When Soahs impoverished village decides to sacrifice her to the Water God Habaek to end a long drought, they believe that drowning one beautiful girl will bring much-needed rain. Not only is Soah surprised to be rescued by the Water God, she never imagined she’d be a welcomed guest in Habaeks magical kingdom. Young adult.
I’m a dedicated fan of Japanese manga, but even I have to admit the Koreans take the cake for beautiful graphic art. I always think that since the stories of manga/manhwa are static the drawing style is very important. This manhwa is delicately drawn and absolutely gorgeous. There is a certain openness to it, countered by the grand and detailed costumes and characters (they are divine after all). It’s a good thing that this manwah has a quietness. It’s full of pregnant pauses, giving the reader the opportunity to stop and admire the pictures.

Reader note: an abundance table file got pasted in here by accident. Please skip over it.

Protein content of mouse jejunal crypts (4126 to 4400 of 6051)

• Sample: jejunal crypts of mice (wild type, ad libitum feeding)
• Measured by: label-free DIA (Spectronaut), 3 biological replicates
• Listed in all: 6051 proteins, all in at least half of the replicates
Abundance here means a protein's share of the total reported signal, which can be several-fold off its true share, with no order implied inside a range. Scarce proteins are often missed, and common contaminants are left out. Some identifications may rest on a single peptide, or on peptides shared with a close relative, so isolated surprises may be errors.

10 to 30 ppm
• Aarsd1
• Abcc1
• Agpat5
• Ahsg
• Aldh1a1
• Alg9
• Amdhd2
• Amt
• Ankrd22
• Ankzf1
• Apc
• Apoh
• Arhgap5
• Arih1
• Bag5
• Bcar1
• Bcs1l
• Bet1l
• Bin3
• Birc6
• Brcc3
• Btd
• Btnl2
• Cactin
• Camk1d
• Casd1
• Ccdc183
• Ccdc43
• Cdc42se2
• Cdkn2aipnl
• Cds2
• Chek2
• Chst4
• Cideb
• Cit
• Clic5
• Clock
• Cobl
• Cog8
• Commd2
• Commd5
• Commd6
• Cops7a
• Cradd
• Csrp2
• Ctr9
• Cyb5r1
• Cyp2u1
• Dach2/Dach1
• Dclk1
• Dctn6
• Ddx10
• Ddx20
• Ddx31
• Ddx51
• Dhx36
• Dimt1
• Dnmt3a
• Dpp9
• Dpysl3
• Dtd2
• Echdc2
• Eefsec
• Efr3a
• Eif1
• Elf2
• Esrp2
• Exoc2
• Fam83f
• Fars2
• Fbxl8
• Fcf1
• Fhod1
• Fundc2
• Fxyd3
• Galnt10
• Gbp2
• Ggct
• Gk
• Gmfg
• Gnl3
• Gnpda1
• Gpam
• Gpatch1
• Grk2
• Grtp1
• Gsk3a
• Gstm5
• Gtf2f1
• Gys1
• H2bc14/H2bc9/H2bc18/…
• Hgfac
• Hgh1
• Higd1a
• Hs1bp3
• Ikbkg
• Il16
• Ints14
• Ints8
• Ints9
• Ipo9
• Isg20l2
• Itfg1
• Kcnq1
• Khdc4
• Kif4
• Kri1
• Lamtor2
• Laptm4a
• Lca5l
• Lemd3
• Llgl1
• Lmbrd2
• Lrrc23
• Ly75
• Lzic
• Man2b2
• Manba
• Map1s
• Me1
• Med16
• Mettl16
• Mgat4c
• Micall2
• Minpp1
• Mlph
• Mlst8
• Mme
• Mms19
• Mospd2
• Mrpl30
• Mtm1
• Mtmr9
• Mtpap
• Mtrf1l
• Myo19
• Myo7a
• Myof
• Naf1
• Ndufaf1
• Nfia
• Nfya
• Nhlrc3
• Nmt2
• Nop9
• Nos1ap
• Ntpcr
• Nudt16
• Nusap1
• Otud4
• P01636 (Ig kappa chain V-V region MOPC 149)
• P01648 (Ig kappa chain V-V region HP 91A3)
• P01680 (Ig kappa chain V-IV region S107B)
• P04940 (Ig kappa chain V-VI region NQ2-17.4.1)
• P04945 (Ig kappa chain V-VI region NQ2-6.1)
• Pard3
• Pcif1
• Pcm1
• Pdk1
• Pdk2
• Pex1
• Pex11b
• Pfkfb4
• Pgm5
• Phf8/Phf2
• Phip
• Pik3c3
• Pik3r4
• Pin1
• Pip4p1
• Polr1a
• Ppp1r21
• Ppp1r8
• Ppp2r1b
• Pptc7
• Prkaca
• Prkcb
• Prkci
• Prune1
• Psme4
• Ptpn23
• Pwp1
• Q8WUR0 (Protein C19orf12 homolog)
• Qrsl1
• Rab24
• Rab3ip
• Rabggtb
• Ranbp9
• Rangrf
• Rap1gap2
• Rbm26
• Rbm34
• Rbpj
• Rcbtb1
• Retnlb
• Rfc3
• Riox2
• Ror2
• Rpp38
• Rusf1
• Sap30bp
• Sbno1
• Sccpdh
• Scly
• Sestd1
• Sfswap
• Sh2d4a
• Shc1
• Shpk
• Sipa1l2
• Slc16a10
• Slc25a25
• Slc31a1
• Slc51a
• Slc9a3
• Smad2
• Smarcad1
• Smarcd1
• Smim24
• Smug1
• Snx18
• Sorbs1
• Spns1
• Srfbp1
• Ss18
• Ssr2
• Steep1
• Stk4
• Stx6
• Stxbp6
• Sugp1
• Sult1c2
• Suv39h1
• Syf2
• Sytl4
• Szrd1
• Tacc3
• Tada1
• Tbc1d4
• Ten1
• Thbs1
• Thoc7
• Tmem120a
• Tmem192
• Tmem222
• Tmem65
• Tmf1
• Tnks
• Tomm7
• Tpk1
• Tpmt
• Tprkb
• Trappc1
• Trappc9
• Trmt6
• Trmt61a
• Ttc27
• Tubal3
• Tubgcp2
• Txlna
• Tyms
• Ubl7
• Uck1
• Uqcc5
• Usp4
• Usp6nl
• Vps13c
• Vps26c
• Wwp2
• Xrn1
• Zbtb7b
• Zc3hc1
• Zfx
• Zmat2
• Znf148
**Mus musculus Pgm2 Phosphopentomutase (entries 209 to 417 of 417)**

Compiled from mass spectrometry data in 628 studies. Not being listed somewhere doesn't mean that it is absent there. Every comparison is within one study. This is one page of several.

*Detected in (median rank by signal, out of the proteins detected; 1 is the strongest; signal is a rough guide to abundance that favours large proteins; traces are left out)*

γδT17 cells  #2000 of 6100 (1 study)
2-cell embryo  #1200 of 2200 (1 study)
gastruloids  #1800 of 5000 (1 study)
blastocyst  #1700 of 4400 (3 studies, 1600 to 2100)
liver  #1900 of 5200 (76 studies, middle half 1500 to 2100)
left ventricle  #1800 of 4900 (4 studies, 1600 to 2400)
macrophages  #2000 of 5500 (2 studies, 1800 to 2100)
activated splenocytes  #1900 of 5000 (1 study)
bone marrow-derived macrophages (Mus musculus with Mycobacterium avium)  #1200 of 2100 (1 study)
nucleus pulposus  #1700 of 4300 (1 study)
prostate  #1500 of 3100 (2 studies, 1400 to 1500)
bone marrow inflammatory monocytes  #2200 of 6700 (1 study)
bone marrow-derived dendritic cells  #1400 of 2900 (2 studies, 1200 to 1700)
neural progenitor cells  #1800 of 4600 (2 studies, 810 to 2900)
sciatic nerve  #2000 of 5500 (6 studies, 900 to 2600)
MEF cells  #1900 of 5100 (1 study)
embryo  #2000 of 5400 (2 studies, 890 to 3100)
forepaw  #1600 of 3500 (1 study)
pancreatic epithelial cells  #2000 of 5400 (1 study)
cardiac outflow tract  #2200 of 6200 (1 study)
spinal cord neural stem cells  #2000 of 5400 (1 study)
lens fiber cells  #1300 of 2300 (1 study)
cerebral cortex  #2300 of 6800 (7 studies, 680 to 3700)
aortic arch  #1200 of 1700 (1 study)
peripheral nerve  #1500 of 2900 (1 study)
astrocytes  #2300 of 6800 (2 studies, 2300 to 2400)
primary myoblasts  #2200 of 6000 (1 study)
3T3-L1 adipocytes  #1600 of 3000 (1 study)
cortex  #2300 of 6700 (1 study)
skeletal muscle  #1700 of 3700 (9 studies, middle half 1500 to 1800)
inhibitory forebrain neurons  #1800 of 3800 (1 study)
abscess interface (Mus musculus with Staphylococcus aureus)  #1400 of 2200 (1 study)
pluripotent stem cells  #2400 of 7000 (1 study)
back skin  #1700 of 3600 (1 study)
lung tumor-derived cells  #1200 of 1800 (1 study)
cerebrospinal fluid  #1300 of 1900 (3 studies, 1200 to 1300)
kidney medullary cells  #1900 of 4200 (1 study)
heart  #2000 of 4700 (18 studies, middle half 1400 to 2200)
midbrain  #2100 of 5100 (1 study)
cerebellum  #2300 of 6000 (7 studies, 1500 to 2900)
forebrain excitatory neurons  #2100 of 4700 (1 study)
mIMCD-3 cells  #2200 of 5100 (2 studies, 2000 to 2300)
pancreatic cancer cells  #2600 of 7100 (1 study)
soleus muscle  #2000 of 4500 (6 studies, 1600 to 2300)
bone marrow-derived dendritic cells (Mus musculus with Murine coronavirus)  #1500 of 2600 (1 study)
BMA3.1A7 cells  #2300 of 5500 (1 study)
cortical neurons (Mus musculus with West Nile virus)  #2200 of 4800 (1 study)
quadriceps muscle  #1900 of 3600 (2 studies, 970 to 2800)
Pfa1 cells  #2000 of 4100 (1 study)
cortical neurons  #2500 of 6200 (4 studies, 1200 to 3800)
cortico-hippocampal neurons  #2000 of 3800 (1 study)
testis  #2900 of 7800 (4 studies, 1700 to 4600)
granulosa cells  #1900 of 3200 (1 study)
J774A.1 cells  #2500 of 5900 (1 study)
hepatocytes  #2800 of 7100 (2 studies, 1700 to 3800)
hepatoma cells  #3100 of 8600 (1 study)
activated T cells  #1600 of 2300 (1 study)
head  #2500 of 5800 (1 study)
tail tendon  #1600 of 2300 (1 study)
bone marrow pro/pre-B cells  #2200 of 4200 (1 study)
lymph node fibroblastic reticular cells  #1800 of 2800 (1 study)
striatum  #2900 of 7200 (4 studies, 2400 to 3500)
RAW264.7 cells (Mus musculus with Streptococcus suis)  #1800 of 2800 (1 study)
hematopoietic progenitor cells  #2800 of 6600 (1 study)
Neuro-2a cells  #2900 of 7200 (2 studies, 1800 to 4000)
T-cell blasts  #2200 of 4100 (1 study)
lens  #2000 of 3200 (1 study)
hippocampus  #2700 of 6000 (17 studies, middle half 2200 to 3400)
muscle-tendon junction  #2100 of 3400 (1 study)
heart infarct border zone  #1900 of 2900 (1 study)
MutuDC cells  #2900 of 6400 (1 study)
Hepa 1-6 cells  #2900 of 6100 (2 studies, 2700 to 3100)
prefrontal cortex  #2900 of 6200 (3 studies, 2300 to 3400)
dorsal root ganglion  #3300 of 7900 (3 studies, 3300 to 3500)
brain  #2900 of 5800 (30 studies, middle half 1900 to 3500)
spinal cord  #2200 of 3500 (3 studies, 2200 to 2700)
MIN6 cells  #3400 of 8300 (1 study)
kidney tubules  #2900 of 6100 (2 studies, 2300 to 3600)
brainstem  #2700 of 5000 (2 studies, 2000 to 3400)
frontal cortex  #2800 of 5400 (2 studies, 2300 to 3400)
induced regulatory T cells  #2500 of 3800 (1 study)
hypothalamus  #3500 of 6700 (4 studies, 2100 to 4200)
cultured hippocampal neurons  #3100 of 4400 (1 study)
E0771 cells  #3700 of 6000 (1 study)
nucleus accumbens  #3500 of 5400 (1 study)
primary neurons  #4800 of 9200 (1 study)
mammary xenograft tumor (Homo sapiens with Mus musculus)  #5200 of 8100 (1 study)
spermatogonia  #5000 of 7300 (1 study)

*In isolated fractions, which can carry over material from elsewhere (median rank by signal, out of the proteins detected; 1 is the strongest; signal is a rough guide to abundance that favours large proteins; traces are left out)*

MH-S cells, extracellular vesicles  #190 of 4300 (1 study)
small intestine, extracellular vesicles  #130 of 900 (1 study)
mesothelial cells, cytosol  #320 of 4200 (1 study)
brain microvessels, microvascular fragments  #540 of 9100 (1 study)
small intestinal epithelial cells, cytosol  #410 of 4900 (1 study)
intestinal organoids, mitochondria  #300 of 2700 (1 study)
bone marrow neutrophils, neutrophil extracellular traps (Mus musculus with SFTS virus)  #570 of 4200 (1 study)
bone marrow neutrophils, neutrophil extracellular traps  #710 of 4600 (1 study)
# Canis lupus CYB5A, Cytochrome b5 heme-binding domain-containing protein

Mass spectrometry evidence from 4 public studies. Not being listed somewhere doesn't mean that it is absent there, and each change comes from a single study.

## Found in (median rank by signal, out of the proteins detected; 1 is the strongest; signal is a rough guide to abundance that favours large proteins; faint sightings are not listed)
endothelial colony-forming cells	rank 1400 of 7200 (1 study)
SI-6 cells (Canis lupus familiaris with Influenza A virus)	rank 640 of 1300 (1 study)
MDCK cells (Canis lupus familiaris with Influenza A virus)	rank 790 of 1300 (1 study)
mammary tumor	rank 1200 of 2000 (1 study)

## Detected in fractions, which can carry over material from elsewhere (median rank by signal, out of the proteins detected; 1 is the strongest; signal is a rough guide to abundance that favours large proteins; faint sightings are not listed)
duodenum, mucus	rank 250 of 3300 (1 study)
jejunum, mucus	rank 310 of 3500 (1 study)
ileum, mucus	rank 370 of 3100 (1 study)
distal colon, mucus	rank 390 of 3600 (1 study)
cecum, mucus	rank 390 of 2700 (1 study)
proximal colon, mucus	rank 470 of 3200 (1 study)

I don’t mean to suggest that beauty is all this story has going for it. Soah is a strong, if initially pitiable, girl who accepts her fate. Be it being sacrificed by her village, or being rescued by the Water God. The Gods, themselves, all have their own aloof characters. They’re almost immortal (if not immortal) and a definite sense of frustration and boredom seeps through. You can sense that the mores they abide by aren’t quite the same as on the mortal plane.
The story has love, drama, intrigue, and sacrifice. I’ve read up to volume 14 and am still enamored with the story. I’ll definitely be reading on. Highly recommended.